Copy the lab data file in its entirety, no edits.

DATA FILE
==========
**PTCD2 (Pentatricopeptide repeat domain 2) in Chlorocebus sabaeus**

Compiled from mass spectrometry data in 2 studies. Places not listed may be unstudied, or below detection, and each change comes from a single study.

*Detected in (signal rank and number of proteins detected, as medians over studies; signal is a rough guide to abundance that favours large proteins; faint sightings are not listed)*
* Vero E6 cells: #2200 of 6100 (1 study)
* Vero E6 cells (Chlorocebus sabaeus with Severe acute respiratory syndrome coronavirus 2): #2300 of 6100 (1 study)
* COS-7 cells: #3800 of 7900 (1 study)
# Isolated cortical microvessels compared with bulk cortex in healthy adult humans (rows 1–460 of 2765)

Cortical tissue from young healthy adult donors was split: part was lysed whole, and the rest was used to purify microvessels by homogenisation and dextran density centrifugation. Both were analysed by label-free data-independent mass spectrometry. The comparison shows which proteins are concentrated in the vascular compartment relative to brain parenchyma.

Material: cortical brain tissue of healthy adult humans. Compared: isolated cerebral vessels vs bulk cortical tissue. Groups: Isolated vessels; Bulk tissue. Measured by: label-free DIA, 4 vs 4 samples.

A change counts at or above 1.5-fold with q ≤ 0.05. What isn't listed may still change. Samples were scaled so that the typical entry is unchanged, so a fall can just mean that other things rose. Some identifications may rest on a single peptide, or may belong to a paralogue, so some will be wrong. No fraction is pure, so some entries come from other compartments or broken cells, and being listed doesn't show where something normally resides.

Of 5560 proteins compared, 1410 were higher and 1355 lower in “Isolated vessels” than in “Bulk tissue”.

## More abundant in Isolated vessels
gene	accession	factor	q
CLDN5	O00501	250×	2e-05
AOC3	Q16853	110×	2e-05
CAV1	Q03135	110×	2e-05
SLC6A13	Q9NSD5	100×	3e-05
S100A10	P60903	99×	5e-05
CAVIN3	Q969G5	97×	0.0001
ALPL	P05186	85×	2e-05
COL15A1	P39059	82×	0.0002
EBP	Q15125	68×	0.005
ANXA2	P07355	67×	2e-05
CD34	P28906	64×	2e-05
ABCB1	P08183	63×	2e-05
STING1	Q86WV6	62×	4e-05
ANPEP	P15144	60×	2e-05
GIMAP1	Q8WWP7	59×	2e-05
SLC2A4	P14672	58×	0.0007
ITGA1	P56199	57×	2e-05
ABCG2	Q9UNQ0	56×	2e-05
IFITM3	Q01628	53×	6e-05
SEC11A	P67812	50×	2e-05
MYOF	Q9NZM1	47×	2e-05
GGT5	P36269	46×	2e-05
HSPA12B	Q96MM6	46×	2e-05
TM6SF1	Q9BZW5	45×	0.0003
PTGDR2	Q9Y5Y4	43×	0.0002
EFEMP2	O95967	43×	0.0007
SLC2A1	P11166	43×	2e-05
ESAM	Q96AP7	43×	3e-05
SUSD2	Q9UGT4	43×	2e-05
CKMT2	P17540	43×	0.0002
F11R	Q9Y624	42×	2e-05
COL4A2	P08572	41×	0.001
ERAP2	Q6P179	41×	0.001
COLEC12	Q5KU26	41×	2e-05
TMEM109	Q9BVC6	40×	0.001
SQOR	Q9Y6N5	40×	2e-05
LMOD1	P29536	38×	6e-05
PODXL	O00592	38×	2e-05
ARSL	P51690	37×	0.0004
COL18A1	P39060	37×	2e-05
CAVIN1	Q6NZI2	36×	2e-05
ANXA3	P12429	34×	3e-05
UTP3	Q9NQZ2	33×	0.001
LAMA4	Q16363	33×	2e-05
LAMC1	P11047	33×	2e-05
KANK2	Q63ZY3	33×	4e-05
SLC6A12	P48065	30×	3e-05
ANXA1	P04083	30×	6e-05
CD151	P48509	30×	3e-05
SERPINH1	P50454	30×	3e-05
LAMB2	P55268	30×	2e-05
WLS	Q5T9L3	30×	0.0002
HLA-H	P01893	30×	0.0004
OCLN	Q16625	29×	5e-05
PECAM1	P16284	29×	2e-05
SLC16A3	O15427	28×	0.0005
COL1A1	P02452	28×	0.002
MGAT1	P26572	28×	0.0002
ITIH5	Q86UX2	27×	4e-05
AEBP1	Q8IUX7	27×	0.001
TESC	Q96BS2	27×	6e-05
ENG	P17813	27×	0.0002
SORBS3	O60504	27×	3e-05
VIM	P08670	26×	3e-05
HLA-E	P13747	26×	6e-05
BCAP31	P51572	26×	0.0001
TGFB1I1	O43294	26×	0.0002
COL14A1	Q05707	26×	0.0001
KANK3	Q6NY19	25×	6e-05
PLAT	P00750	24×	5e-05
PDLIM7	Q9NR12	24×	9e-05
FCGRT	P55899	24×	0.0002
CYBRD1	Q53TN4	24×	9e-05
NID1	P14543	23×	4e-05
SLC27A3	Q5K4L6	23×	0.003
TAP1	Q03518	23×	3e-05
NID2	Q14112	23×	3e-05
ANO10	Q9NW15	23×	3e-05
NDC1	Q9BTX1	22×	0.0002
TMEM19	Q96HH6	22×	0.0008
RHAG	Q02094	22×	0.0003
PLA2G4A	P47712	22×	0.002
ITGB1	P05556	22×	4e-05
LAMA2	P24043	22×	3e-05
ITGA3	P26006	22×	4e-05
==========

**PTCD2 (Pentatricopeptide repeat domain 2) in Chlorocebus sabaeus**

Compiled from mass spectrometry data in 2 studies. Places not listed may be unstudied, or below detection, and each change comes from a single study.

*Detected in (signal rank and number of proteins detected, as medians over studies; signal is a rough guide to abundance that favours large proteins; faint sightings are not listed)*
* Vero E6 cells: #2200 of 6100 (1 study)
* Vero E6 cells (Chlorocebus sabaeus with Severe acute respiratory syndrome coronavirus 2): #2300 of 6100 (1 study)
* COS-7 cells: #3800 of 7900 (1 study)
# Isolated cortical microvessels compared with bulk cortex in healthy adult humans (rows 1–460 of 2765)

Cortical tissue from young healthy adult donors was split: part was lysed whole, and the rest was used to purify microvessels by homogenisation and dextran density centrifugation. Both were analysed by label-free data-independent mass spectrometry. The comparison shows which proteins are concentrated in the vascular compartment relative to brain parenchyma.

Material: cortical brain tissue of healthy adult humans. Compared: isolated cerebral vessels vs bulk cortical tissue. Groups: Isolated vessels; Bulk tissue. Measured by: label-free DIA, 4 vs 4 samples.

A change counts at or above 1.5-fold with q ≤ 0.05. What isn't listed may still change. Samples were scaled so that the typical entry is unchanged, so a fall can just mean that other things rose. Some identifications may rest on a single peptide, or may belong to a paralogue, so some will be wrong. No fraction is pure, so some entries come from other compartments or broken cells, and being listed doesn't show where something normally resides.

Of 5560 proteins compared, 1410 were higher and 1355 lower in “Isolated vessels” than in “Bulk tissue”.

## More abundant in Isolated vessels
gene	accession	factor	q
CLDN5	O00501	250×	2e-05
AOC3	Q16853	110×	2e-05
CAV1	Q03135	110×	2e-05
SLC6A13	Q9NSD5	100×	3e-05
S100A10	P60903	99×	5e-05
CAVIN3	Q969G5	97×	0.0001
ALPL	P05186	85×	2e-05
COL15A1	P39059	82×	0.0002
EBP	Q15125	68×	0.005
ANXA2	P07355	67×	2e-05
CD34	P28906	64×	2e-05
ABCB1	P08183	63×	2e-05
STING1	Q86WV6	62×	4e-05
ANPEP	P15144	60×	2e-05
GIMAP1	Q8WWP7	59×	2e-05
SLC2A4	P14672	58×	0.0007
ITGA1	P56199	57×	2e-05
ABCG2	Q9UNQ0	56×	2e-05
IFITM3	Q01628	53×	6e-05
SEC11A	P67812	50×	2e-05
MYOF	Q9NZM1	47×	2e-05
GGT5	P36269	46×	2e-05
HSPA12B	Q96MM6	46×	2e-05
TM6SF1	Q9BZW5	45×	0.0003
PTGDR2	Q9Y5Y4	43×	0.0002
EFEMP2	O95967	43×	0.0007
SLC2A1	P11166	43×	2e-05
ESAM	Q96AP7	43×	3e-05
SUSD2	Q9UGT4	43×	2e-05
CKMT2	P17540	43×	0.0002
F11R	Q9Y624	42×	2e-05
COL4A2	P08572	41×	0.001
ERAP2	Q6P179	41×	0.001
COLEC12	Q5KU26	41×	2e-05
TMEM109	Q9BVC6	40×	0.001
SQOR	Q9Y6N5	40×	2e-05
LMOD1	P29536	38×	6e-05
PODXL	O00592	38×	2e-05
ARSL	P51690	37×	0.0004
COL18A1	P39060	37×	2e-05
CAVIN1	Q6NZI2	36×	2e-05
ANXA3	P12429	34×	3e-05
UTP3	Q9NQZ2	33×	0.001
LAMA4	Q16363	33×	2e-05
LAMC1	P11047	33×	2e-05
KANK2	Q63ZY3	33×	4e-05
SLC6A12	P48065	30×	3e-05
ANXA1	P04083	30×	6e-05
CD151	P48509	30×	3e-05
SERPINH1	P50454	30×	3e-05
LAMB2	P55268	30×	2e-05
WLS	Q5T9L3	30×	0.0002
HLA-H	P01893	30×	0.0004
OCLN	Q16625	29×	5e-05
PECAM1	P16284	29×	2e-05
SLC16A3	O15427	28×	0.0005
COL1A1	P02452	28×	0.002
MGAT1	P26572	28×	0.0002
ITIH5	Q86UX2	27×	4e-05
AEBP1	Q8IUX7	27×	0.001
TESC	Q96BS2	27×	6e-05
ENG	P17813	27×	0.0002
SORBS3	O60504	27×	3e-05
VIM	P08670	26×	3e-05
HLA-E	P13747	26×	6e-05
BCAP31	P51572	26×	0.0001
TGFB1I1	O43294	26×	0.0002
COL14A1	Q05707	26×	0.0001
KANK3	Q6NY19	25×	6e-05
PLAT	P00750	24×	5e-05
PDLIM7	Q9NR12	24×	9e-05
FCGRT	P55899	24×	0.0002
CYBRD1	Q53TN4	24×	9e-05
NID1	P14543	23×	4e-05
SLC27A3	Q5K4L6	23×	0.003
TAP1	Q03518	23×	3e-05
NID2	Q14112	23×	3e-05
ANO10	Q9NW15	23×	3e-05
NDC1	Q9BTX1	22×	0.0002
TMEM19	Q96HH6	22×	0.0008
RHAG	Q02094	22×	0.0003
PLA2G4A	P47712	22×	0.002
ITGB1	P05556	22×	4e-05
LAMA2	P24043	22×	3e-05
ITGA3	P26006	22×	4e-05